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Homing on the Honda Models for 2017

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Meta description: Honda is a perennial bestseller, and the new cars for 2107 will sure find an eager market for 2017.

Honda is one of the most successful car brands in the whole world, and its new models for US shores are poised to make sure that the brand doesn’t come down from its elevated perch. Gone from its 2017 lineup is the CR-Z, which in the US is currently the only hybrid car that you can get with a 6-speeed manual transmission. Once the current 2016 CR-Z goes out of production, it’s not quite sure whether there’s going to be a successor to this sport hybrid.

Meanwhile, other models are coming out nicely. If you’re considering a Honda as a new ride for 2017, here are your choices

Honda Civic

It’s best to start with the most popular Honda model, which like always can be bought as a coupe or a sedan. But now you can also get a hatchback body style too. The Civic is the leader of its niche for good reason, as you can get a variant for just about any type of rider. It’s pretty safe too, since the 2016 model received a 5-star rating from the NHTSA and a Tops Safety Pick+ rating from the IIHS.

The base engine is the 2L I-4 that gives you a respectable 158 HP, 138 lb-ft of torque, and 31 miles to the gallon in the city. But there you may want to get the 1.5-liter turbo I-4 which provides 174 HP and 162 lb-ft of torque to go along with a 6-speed manual. In 2017, the Si variant is supposed to get the 2L turbo-4 that you’ll find in the Civic Type R. This particular engine tops out at 230 HP and 258 lb-ft of torque.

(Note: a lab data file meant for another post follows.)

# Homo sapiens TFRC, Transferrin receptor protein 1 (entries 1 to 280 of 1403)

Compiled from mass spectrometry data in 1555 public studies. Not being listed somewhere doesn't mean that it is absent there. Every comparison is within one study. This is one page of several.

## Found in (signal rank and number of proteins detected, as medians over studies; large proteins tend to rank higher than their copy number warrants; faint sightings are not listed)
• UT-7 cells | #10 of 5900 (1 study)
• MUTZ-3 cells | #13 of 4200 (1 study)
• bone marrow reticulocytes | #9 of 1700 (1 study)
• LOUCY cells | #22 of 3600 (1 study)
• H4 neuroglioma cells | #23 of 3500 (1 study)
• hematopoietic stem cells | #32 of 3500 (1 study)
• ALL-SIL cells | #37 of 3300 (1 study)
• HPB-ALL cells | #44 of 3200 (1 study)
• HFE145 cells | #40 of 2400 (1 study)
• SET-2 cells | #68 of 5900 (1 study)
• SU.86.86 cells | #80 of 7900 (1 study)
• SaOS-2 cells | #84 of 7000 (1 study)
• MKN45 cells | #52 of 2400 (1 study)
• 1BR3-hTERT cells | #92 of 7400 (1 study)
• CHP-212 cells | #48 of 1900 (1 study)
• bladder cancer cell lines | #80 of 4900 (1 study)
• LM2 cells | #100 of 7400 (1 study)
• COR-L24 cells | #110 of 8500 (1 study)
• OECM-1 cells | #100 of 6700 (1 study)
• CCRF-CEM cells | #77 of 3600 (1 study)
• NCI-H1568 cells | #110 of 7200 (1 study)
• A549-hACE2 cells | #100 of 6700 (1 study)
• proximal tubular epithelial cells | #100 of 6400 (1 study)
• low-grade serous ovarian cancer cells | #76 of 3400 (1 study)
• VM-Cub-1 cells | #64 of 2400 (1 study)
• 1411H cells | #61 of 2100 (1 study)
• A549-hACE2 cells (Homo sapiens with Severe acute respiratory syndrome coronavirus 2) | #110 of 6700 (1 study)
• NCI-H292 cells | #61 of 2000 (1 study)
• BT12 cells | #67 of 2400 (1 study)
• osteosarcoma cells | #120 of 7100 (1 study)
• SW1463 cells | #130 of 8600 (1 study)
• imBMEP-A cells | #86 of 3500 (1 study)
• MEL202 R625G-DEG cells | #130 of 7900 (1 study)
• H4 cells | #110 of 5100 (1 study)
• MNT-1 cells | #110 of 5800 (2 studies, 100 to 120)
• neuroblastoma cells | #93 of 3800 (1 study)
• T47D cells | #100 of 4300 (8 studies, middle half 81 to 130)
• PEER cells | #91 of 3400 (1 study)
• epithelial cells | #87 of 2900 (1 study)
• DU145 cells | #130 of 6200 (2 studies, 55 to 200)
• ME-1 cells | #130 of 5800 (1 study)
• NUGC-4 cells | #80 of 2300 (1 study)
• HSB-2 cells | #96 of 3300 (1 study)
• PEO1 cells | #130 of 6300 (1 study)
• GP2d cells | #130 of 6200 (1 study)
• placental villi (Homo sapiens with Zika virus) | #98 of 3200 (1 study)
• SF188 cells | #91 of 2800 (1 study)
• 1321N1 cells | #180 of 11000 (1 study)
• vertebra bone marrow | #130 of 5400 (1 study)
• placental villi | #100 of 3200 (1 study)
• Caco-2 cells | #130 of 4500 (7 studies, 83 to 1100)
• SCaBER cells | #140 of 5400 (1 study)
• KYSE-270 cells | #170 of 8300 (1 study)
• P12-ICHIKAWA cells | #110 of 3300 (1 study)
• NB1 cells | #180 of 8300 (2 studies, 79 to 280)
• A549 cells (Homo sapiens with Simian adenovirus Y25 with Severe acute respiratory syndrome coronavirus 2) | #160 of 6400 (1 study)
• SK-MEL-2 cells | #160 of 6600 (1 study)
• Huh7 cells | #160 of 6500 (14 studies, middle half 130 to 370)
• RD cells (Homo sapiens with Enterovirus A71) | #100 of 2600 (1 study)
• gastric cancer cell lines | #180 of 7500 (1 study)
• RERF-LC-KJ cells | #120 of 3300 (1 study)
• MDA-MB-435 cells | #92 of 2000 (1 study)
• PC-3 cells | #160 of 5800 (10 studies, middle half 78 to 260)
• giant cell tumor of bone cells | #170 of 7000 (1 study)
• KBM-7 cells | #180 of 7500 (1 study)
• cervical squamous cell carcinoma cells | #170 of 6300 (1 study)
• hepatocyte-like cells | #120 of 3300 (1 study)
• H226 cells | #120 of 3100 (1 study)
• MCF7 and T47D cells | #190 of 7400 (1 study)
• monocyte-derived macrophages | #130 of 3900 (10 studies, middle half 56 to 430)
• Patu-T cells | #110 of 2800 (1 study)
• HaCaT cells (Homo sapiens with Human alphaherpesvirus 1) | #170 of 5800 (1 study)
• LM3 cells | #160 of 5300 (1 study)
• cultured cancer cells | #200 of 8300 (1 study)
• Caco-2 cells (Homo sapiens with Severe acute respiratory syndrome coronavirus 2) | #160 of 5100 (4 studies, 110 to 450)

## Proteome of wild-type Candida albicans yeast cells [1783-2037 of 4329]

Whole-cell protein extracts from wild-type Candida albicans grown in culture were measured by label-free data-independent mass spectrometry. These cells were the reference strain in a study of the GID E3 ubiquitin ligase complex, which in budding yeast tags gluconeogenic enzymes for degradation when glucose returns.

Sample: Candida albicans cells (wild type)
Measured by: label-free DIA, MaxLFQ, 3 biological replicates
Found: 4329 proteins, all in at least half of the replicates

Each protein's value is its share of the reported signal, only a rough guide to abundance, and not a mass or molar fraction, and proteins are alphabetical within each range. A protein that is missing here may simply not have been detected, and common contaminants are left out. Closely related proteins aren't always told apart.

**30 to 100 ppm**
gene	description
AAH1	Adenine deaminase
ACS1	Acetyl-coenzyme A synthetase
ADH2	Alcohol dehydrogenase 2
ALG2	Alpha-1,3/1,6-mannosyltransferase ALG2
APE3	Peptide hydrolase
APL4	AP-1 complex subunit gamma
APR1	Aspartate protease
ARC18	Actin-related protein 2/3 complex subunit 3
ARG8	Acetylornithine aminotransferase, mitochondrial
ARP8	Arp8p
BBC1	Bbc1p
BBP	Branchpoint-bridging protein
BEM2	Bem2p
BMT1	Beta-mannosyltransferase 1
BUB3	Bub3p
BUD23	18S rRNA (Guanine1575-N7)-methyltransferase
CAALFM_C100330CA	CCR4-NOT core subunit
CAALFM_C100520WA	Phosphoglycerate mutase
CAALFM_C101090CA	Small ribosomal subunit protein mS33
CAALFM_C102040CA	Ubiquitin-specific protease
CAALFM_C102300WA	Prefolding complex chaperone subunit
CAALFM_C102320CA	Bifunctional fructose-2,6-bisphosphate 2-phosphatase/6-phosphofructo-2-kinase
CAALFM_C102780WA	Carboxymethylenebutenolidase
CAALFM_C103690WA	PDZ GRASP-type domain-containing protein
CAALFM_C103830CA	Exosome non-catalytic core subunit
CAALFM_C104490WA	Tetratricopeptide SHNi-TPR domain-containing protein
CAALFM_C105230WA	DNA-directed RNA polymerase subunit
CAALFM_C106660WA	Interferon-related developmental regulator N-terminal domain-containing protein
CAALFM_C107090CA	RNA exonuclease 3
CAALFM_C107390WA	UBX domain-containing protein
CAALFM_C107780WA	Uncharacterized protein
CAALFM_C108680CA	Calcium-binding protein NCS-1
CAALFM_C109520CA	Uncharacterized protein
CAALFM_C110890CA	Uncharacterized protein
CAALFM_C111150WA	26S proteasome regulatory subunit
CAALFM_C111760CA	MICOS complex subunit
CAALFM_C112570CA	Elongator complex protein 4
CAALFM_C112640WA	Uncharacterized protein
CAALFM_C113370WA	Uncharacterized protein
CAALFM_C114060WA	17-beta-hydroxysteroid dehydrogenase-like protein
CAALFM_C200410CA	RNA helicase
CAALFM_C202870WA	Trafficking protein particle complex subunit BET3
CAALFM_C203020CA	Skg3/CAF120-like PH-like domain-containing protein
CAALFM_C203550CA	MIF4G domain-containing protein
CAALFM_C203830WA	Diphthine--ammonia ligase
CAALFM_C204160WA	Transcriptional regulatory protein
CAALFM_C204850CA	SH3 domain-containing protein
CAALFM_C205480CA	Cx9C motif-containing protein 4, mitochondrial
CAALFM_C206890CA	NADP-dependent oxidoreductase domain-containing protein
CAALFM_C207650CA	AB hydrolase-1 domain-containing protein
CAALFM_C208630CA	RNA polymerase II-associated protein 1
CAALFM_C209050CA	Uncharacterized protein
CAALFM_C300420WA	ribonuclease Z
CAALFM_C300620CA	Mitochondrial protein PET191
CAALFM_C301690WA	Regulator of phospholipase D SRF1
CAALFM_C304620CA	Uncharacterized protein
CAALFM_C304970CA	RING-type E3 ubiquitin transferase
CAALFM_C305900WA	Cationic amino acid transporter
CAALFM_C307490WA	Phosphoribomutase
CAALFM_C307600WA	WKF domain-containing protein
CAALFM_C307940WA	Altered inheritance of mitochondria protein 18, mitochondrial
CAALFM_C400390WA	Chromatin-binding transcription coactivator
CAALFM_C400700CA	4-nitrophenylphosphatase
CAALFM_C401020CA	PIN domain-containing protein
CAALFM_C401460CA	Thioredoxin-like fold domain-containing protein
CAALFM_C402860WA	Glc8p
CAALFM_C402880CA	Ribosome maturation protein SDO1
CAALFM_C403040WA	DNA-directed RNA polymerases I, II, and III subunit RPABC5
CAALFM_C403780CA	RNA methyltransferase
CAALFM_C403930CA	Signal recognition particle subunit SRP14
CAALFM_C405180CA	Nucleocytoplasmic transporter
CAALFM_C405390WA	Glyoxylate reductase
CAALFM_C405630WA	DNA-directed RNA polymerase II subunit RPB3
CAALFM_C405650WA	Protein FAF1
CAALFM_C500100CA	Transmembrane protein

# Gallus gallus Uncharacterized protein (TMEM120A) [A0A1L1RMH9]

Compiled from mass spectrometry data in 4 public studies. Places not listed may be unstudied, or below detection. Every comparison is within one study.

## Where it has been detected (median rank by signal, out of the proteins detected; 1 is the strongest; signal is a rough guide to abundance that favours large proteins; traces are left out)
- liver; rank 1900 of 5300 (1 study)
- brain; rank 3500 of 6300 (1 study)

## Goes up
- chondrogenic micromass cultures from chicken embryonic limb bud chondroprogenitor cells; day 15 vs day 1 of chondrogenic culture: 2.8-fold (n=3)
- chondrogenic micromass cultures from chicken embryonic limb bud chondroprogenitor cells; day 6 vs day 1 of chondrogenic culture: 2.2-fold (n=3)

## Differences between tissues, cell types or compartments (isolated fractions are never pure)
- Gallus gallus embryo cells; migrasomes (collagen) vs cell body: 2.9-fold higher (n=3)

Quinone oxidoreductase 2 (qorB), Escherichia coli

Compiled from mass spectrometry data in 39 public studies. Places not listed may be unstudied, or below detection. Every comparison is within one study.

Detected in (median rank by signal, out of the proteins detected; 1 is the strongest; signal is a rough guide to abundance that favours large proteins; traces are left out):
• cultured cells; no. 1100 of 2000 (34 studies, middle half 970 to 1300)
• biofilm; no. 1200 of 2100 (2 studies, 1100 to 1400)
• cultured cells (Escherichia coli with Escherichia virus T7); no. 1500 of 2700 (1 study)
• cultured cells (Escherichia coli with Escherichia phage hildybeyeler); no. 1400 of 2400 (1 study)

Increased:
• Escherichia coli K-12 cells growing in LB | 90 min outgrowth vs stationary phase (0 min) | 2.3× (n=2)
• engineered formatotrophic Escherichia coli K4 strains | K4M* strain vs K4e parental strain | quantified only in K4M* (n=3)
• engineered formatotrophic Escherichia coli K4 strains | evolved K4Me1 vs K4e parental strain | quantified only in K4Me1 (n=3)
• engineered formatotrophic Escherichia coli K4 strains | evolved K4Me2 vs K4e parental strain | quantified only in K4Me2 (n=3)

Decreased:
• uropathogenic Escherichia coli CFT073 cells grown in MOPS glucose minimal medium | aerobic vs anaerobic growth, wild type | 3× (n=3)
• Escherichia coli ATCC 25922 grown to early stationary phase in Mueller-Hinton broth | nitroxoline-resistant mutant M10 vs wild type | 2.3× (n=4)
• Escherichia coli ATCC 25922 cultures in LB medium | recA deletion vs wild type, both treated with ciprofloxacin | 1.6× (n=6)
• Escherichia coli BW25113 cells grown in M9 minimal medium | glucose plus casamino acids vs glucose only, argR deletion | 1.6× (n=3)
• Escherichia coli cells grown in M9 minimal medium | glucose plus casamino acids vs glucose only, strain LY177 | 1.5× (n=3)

You’ll have a minimum price here of about $19,500 but better trims and more options can cost you up to $26,500.

Honda Accord

This comes in either coupe or sedan configuration, but there’s a hybrid variant too. The 2.4L naturally aspirated I-4 base engine gives you a respectable 185 HP, with about 181 lb-ft of torque. But you can get a 3.5L V6 with a manual transmission, and that can zap a few pretenders like Mustangs at drag races.

Get the electric motor hybrid combo, and in return you receive a mileage that’s out of this world at 49 miles to the gallon. It’s safe to say that this leads the class in fuel efficiency. Inside, the latest infotainment system will surely come with support for Android Auto and Apple CarPlay.

So whether you’re looking for a practical city driver, and sporty car for races, or a fuel-efficient car to go with your green tendencies, Accord will have the car you need. And like its Civic sibling, it has received a rating of 5 stars from the NHTSA.

Honda Fit

The Fit is a truly roomy subcompact hatchback, so you get a lot out of the $17,000 minimum price. For 2017, there are only a few changes, before Honda refreshes it fully. This versatile car can accelerate properly when you have the CVT, but it’s probably more fun to drive with the 6-speed manual.

Honda even equips this with its own contender to the Android Auto and the Apple CarPlay. Called the HondaLink Next Generation, you can use it to connect your smartphones to the car. You’ll be able to control your music and your phone calls from the infotainment system and car controls.

So are you in the market for a basic subcompact that you can maneuver easily while you drive across town? Then the Fit may fit your needs. With the 1.5-liter engine (130 HP and 114 lb-ft of torque), city driving can get you about 29 to 33 miles to the gallon. Once again, you also have a 5-star rating from the NHTSA.

Honda Clarity

Now if you’re really looking to be environmentally responsible, the Clarity is clearly a choice that must be considered. This is the 2nd generation of Honda’s hydrogen fuel cell vehicle, with an electric engine that provides 170 HP and 220 lb-ft of torque. This is Honda’s contender against the Toyota Mirai, and like that particular rival you can get up to 300 miles from just a tank.

What’s great about the Clarity is that you don’t have to put up with goofy aesthetics like you’d have to with other cars that use alternative fuels. This time, you get a car that looks like any other conventional car on the road.

It is, however, a bit on the pricey side. You may have to spring up as much as $60,000 for this particular car. While that may be somewhat intimidating, at least you can console yourself about the money you save on fuel. And you don’t have a weird-looking car either.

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